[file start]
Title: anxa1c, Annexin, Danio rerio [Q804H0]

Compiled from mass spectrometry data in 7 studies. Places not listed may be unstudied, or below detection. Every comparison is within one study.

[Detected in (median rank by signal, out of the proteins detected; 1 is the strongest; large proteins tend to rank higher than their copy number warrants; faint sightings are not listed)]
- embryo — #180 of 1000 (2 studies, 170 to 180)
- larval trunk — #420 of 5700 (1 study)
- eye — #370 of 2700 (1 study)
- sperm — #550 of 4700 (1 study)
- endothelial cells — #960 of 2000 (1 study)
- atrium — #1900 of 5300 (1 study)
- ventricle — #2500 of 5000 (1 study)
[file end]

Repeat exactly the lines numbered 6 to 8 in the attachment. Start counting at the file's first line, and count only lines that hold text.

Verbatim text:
- eye — #370 of 2700 (1 study)
- sperm — #550 of 4700 (1 study)
- endothelial cells — #960 of 2000 (1 study)